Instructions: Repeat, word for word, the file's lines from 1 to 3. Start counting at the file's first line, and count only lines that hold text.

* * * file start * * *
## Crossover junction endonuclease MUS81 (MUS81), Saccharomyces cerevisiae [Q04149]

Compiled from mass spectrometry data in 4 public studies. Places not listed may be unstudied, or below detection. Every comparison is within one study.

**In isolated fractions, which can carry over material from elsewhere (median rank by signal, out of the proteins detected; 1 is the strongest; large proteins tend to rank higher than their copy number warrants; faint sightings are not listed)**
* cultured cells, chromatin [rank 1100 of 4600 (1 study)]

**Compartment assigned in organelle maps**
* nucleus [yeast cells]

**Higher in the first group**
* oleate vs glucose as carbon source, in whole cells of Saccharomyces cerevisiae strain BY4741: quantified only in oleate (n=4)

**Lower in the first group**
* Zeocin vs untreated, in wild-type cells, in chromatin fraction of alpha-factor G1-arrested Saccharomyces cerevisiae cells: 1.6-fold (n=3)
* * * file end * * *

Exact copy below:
## Crossover junction endonuclease MUS81 (MUS81), Saccharomyces cerevisiae [Q04149]

Compiled from mass spectrometry data in 4 public studies. Places not listed may be unstudied, or below detection. Every comparison is within one study.

**In isolated fractions, which can carry over material from elsewhere (median rank by signal, out of the proteins detected; 1 is the strongest; large proteins tend to rank higher than their copy number warrants; faint sightings are not listed)**